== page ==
Yet Wikipedia Manual of Style states the following.....

The lead section (also known as the lead, introduction or intro) of a Wikipedia article is the section before the table of contents and the first heading. The lead serves as an introduction to the article and a summary of its most important aspects. (The news-journalism jargon term lede is sometimes used, but Wikipedia leads are not written in news style, and journalistic ledes serve different purposes from encyclopedic leads.[1])

The lead should be able to stand alone as a concise overview. It should define the topic, establish context, explain why the topic is notable, and summarize the most important points—including any prominent controversies.[2] The emphasis given to material in the lead should roughly reflect its importance to the topic, according to reliable, published sources, and the notability of the article's subject is usually established in the first few sentences. Apart from trivial basic facts, significant information should not appear in the lead if it is not covered in the remainder of the article.

The lead is the first part of the article most people read, and many read only the lead. Consideration should be given to creating interest in reading more of the article, but the lead should not "tease" the reader by hinting at content that follows. Instead, the lead should be written in a clear, accessible style with a neutral point of view; it should ideally contain no more than four paragraphs and be carefully sourced as appropriate.


I believe the lead section falls within Wikipedia MOS guidelines. I do not see how reducing the lead to two sentences helps the reader's understanding of the topic or ability to read the article for comprehension at all, quite the contrary. The summary of the elements of a regular haircut in the lead section gives the reader who only reads the lead a decent knowledge of a regular haircut and greatly aids in understanding the rest of the article. In other words, if the lead is reduced to two sentences and then the reader goes to following sections without reading the rest of the lead, the summary of the elements of a regular haircut that JesseRafe places in the following section, which he originally titled "Method" and now titles "Elements of a haircut", the reader's ability to understand the following section on Tapers, comprising the elements Edging and Siding, is diminished. The section of the original lead JesseRafe has sectioned off as "Elements of a haircut" is actually a Summary of the elements of a regular haircut, regular haircut being the title of the article. The main elements of a regular haircut are Edging and Siding, commonly referred to as tapering, and which have their section, titled "Tapers", and "Topping", which has its own section, which JesseRafe deleted without explanation. On Wikipedia for mobile devices and on various mobile devices, only the lead section appears; the reader has to then separately open all other sections. Unless a reader opened the section JesseRafe titled elements of a haircut, he would not know it is actually a summary of the elements of a regular haircut that should be in the lead section and is essential to a fuller understanding of the other sections of the article.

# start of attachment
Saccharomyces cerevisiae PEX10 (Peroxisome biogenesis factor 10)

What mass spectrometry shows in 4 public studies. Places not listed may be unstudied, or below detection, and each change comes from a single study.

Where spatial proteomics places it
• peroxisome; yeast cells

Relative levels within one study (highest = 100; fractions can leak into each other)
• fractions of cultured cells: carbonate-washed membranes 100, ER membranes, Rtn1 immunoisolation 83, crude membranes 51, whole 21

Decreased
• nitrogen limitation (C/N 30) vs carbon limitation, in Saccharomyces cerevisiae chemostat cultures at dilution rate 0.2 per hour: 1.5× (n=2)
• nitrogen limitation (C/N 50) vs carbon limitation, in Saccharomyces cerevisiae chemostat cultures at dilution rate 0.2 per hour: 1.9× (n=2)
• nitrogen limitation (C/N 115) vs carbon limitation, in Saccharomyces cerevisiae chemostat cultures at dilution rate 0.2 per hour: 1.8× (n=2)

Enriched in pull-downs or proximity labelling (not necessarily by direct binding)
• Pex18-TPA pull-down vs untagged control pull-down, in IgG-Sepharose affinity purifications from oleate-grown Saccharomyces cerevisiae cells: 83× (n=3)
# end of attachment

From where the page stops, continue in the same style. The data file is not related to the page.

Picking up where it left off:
I am also a little perplexed since in the Revision History, JesseRafe originally gave the location of the Table of Contents as his reason for reducing the lead to two sentences and transferring the rest of the lead to a section he originally titled Method....

"opening up lede into new sectionso TOC comes up earlier."


On JesseRafe's next revert edit he gave as his reason in the Revision History that the lead is 2/3 the length of the article when it was actually 20% of the length of the article by word count and not counting "See Also", "References", and "Bibliography". With the Topping section, the lead is 16% of the length of the article by word count.

"big white space? Problem is probably your display settings. Moved image, this is proper, lede that's 2/3 the length of the article is improper"


The reason for JesseRafe's next reversion was a "sections cleanup"


The reason for JesseRafe's latest reversion stated in the Revision History and in which he deleted the referenced "Topping" section without explanation is as follows....